porsche’s role in a record attempt
Achieving legendary status thanks to its track exploits, the porsche 935 has also been involved in stranger activities…
thanks to his illustrious career in the top echelons of motorsport, Henri pescarolo is a name you are probably familiar with. Having competed in Formula one during the 1970s, he went on to huge success in sports car racing, starting the le Mans 24 Hours a record 33 times. However, you might be less familiar with the name Jean-claude rude. the two are linked thanks to an unusual record attempt that took place some 40 years ago involving a porsche 935.
Back then paced cycling speed records – where the rider follows a vehicle adapted to protect them from headwinds and provide a slipstream – weren’t a new phenomenon. in august 1973 an american doctor by the name of allan abbott had reached 139mph on the Bonneville salt Flats, but five years later rude, then aged just 23, decided to raise that to the magical 150mph mark. this is where pescarolo and the porsche 935 enter the story.
already a multiple le Mans winner by this time, the legendary driver was more than a little doubtful about the plan, although the enthusiasm of rude managed to convince him. as for a suitable car, the duo settled on a porsche 935 that was borrowed from the Martini racing team. the first step was to adapt the 935, adding a lightweight structure over the rear deck that would minimise the wind resistance experienced by the rider. also added was a roller that attached to the rear valance via struts, the purpose of which was twofold: firstly, it provided a contact point for rude, helping him to ‘stick’ to the rear of the porsche. secondly, the design meant any unintended contact with the car wouldn’t cause instability of the bike. the modifications were completed with an air dam at the rear of the race car to limit the effects of airflow beneath it.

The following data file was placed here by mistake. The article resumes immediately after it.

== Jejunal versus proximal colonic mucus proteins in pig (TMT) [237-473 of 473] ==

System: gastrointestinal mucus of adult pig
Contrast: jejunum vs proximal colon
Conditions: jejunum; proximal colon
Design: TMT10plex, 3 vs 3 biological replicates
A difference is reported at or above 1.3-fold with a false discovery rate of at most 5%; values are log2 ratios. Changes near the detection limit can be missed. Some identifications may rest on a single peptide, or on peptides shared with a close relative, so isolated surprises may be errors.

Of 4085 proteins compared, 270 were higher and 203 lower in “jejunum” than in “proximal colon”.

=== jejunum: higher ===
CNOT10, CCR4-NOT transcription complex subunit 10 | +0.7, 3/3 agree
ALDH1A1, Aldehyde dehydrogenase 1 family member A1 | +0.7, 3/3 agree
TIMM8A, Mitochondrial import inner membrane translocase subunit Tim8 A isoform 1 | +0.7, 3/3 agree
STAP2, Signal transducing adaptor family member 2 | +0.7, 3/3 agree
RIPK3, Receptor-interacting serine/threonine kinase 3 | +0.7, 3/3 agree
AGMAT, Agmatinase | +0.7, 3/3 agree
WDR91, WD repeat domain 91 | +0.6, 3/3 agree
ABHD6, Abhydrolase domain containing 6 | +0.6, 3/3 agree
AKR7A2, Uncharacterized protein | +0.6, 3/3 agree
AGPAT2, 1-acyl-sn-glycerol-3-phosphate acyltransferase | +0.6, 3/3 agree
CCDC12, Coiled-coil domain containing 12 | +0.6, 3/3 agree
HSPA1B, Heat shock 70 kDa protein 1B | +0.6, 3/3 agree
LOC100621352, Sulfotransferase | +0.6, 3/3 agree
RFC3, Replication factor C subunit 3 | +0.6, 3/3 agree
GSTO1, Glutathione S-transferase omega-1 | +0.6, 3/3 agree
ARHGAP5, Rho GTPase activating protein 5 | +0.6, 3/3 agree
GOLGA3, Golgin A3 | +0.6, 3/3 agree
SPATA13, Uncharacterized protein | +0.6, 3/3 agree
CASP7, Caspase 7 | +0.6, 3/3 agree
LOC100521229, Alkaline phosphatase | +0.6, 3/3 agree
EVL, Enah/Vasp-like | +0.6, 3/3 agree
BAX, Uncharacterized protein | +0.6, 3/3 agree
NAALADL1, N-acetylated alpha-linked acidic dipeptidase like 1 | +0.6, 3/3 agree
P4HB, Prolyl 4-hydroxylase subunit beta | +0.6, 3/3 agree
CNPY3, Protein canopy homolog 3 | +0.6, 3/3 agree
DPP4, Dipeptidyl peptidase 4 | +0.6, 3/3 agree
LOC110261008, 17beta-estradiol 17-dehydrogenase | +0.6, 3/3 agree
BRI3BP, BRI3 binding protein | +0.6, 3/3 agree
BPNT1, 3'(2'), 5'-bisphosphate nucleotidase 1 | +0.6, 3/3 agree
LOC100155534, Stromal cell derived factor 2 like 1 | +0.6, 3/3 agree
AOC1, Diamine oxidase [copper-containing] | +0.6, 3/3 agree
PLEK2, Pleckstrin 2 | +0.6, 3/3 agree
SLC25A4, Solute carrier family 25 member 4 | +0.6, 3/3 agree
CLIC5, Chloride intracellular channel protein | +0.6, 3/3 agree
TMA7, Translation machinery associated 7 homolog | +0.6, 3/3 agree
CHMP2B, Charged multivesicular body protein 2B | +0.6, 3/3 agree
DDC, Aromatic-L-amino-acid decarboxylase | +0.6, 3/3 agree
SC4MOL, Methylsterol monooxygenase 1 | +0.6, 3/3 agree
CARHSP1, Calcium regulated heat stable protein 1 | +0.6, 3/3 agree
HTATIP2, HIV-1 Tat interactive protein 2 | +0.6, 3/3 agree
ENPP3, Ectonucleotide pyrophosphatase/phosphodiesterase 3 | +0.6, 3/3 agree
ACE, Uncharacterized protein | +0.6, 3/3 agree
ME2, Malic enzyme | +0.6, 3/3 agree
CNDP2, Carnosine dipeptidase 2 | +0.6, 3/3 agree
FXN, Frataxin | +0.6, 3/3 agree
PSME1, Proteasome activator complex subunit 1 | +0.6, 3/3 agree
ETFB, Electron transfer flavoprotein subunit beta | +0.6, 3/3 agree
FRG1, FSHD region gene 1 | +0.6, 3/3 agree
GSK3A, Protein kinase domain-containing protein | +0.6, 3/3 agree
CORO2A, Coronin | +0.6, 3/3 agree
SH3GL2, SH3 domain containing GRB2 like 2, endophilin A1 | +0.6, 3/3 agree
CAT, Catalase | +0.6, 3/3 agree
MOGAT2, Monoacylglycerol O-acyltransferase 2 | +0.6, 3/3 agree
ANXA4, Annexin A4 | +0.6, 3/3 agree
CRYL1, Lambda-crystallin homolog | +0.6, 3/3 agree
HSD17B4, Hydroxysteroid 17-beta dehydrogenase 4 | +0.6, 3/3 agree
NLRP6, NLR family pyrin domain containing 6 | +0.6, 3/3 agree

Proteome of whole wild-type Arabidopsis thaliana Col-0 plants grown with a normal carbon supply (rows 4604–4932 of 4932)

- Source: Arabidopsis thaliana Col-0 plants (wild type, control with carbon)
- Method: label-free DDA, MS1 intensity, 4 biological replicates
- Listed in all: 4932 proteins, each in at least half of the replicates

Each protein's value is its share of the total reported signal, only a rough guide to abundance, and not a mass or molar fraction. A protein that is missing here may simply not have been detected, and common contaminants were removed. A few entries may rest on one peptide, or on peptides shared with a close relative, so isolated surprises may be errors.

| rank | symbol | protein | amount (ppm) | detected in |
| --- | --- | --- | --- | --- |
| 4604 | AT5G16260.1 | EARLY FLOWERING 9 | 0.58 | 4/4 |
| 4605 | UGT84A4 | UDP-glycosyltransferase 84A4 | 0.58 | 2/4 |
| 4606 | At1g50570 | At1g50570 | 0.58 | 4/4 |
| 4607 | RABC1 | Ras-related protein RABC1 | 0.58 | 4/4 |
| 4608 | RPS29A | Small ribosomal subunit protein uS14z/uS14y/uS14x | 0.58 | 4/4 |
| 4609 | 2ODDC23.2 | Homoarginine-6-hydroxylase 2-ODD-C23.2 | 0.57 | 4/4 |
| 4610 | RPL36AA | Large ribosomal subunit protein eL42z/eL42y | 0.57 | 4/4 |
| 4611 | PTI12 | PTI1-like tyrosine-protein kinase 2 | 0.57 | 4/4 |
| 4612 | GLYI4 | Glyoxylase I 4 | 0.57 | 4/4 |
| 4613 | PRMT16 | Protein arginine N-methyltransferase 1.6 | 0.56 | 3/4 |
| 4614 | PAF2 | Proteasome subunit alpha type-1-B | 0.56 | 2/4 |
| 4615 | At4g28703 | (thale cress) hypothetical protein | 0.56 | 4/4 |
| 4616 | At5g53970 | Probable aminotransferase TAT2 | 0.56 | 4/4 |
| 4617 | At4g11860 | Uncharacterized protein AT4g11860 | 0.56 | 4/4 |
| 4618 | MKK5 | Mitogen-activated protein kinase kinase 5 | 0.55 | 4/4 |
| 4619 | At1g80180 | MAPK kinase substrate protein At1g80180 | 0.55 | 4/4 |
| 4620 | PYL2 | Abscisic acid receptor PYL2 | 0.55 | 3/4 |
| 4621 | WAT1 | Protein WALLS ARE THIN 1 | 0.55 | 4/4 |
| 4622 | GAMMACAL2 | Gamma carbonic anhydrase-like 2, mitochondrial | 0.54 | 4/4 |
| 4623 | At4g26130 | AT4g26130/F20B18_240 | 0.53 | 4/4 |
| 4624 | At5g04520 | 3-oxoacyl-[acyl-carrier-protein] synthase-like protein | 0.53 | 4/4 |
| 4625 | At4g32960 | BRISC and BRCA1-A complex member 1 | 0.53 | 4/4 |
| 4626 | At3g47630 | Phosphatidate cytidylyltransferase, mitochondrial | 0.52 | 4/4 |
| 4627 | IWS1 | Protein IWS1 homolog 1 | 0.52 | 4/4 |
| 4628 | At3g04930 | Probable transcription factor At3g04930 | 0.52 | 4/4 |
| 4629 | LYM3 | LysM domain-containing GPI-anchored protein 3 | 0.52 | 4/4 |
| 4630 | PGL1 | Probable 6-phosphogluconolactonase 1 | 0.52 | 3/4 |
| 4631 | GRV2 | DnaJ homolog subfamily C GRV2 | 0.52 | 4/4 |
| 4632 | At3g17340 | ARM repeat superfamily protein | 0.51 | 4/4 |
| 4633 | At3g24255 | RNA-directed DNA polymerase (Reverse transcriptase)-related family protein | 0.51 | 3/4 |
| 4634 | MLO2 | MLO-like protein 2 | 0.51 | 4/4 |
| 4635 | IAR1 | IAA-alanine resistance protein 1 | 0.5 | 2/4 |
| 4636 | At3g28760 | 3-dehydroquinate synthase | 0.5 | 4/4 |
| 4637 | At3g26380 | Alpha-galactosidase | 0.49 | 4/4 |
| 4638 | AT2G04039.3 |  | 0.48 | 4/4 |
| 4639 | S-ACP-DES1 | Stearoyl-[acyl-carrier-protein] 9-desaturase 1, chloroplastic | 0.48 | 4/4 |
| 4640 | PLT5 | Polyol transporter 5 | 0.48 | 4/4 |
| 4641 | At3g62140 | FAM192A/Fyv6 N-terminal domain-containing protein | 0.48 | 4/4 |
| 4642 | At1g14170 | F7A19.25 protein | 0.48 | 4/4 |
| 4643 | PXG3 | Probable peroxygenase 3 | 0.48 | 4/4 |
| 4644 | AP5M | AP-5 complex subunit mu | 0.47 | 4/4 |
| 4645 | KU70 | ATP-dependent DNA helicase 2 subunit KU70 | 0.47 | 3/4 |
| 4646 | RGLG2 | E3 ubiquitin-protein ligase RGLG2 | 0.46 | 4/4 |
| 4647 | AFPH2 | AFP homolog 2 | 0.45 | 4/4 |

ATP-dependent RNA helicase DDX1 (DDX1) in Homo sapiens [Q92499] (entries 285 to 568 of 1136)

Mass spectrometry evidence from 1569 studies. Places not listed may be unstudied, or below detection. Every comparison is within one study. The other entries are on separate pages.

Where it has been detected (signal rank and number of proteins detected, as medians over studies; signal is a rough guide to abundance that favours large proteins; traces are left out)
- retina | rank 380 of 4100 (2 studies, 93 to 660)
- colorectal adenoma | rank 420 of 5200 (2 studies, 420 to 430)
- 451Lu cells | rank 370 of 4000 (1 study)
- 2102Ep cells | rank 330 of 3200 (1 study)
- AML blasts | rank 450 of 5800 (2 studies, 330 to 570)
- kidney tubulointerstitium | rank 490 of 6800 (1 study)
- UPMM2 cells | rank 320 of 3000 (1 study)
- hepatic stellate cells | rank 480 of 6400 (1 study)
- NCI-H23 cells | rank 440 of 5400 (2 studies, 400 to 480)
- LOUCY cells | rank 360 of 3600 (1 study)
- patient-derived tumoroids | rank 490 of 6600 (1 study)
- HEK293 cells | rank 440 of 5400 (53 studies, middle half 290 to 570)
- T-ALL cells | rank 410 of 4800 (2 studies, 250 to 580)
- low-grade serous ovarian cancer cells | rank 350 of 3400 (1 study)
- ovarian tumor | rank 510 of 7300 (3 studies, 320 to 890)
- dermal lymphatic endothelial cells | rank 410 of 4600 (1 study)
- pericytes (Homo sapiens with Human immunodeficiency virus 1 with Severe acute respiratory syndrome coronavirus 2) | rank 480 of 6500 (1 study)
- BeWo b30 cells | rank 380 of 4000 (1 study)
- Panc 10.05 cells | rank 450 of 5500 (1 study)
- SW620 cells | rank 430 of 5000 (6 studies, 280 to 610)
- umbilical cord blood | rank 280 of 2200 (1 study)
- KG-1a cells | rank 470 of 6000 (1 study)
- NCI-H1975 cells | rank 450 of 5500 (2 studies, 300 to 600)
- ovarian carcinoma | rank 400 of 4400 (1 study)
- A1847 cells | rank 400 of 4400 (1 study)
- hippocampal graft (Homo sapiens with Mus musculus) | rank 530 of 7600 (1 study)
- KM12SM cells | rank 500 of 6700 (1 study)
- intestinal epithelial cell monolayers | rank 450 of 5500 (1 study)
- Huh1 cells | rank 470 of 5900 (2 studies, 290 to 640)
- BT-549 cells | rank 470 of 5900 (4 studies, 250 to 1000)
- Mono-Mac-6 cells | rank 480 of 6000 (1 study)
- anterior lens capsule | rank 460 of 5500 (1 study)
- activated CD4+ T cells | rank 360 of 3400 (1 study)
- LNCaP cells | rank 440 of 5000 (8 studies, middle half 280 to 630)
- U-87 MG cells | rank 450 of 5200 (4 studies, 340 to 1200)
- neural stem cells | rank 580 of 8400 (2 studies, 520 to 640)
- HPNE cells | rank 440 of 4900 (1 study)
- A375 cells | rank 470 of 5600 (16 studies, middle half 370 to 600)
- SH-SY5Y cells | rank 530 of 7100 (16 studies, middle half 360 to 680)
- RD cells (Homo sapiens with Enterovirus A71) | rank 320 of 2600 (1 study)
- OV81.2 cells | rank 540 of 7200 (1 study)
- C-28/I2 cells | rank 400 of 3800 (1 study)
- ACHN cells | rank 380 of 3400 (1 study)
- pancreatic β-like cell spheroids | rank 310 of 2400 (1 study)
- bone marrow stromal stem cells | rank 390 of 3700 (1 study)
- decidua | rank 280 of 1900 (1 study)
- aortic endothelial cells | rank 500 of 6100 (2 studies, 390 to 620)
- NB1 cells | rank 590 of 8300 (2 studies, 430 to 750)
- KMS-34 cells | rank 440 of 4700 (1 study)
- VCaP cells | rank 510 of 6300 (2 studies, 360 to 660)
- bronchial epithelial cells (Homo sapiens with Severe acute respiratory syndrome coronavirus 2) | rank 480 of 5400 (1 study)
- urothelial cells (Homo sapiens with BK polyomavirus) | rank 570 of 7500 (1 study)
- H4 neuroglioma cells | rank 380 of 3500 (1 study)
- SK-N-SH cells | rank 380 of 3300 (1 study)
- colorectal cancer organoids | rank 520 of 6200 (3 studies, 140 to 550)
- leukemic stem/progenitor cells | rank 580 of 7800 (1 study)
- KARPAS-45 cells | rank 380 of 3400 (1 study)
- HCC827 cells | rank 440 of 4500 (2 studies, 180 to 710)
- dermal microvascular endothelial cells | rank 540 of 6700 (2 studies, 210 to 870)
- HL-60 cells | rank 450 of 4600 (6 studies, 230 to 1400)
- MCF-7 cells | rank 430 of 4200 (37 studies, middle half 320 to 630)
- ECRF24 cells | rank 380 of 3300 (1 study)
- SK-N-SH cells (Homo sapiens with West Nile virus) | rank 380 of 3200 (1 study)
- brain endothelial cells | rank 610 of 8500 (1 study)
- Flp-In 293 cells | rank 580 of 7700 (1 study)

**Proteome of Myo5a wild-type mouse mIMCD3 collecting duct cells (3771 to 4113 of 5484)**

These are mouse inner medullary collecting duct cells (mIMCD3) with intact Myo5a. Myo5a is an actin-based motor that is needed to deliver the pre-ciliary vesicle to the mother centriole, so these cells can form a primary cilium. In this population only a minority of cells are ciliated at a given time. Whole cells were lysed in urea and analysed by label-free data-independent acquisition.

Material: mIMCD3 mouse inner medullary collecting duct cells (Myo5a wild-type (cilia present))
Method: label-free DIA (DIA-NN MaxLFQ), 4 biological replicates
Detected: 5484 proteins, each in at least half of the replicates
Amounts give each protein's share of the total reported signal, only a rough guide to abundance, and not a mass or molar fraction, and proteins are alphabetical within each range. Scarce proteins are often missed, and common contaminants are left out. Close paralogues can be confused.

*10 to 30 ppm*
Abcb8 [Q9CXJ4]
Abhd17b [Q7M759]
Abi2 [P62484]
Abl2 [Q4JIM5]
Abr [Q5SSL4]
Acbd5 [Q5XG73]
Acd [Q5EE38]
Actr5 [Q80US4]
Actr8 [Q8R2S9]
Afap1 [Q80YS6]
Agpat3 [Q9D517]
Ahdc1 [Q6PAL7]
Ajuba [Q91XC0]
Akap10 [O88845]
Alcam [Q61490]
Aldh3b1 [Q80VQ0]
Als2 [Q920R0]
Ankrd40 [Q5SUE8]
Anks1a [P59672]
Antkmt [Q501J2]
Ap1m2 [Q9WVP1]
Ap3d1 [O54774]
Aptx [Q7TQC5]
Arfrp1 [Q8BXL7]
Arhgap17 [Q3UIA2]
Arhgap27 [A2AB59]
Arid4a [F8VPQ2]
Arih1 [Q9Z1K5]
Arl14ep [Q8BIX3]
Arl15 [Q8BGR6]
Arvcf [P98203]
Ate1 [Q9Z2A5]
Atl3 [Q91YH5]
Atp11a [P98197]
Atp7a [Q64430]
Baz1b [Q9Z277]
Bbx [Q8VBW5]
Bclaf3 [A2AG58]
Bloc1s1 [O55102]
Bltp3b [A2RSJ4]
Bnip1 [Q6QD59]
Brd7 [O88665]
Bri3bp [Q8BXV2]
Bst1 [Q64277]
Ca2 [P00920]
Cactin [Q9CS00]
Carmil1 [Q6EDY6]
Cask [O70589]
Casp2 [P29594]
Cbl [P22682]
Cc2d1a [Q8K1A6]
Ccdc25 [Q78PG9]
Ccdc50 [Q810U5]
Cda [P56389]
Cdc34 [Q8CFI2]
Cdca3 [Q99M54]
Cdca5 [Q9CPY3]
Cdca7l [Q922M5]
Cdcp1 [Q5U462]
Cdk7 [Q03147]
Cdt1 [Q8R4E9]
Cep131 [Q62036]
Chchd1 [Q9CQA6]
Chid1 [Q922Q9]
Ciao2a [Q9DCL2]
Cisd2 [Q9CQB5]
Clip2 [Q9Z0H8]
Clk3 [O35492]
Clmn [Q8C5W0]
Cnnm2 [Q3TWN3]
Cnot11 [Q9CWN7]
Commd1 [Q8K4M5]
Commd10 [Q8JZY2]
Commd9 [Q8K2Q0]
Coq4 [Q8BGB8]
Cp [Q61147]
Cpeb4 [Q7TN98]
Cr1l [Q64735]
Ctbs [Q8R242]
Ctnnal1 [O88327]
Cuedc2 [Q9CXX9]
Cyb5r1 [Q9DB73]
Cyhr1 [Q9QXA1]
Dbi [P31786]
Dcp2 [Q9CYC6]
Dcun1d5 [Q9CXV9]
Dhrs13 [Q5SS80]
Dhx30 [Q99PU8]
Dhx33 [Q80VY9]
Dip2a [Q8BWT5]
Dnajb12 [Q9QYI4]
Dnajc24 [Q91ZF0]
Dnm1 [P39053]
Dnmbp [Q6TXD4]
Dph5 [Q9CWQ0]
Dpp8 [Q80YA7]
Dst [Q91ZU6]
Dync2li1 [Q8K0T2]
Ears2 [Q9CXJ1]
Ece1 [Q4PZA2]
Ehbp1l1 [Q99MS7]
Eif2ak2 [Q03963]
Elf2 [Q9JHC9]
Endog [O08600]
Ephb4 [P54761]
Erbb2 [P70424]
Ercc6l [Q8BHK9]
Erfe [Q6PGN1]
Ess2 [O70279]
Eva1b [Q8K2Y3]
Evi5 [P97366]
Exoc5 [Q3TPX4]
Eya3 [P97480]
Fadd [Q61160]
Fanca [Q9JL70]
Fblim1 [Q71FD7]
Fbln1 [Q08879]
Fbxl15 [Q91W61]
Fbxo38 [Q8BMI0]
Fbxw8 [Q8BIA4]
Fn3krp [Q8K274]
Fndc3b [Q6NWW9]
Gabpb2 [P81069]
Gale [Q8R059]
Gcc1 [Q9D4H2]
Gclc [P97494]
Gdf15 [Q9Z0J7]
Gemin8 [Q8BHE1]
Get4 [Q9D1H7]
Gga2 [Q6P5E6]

the attempt took place on 23 august 1978 on Volkswagen’s test track at Ehra-lessien near Wolfsburg. according to reports at the time the pair were followed by Jürgen Barth and a cameraman in a 911 targa to capture the record attempt for posterity.
Ultimately, the escapade would be a failure. as rude approached around 110mph the rear tyre of his bike burst and left the rim, becoming entangled with the wheel and the frame, and only a miracle allowed him to come to a halt without injury. sadly he would be killed in an accident a year or so later, so this very special 935 was never called into action again. Despite efforts to trace the car involved, few details exist – even within porsche’s own archives – and there appears to be no record of what happened to it afterwards. the 911 and its 935 racing cousin may have set plenty of records, but it seems that this was never destined to be one of them.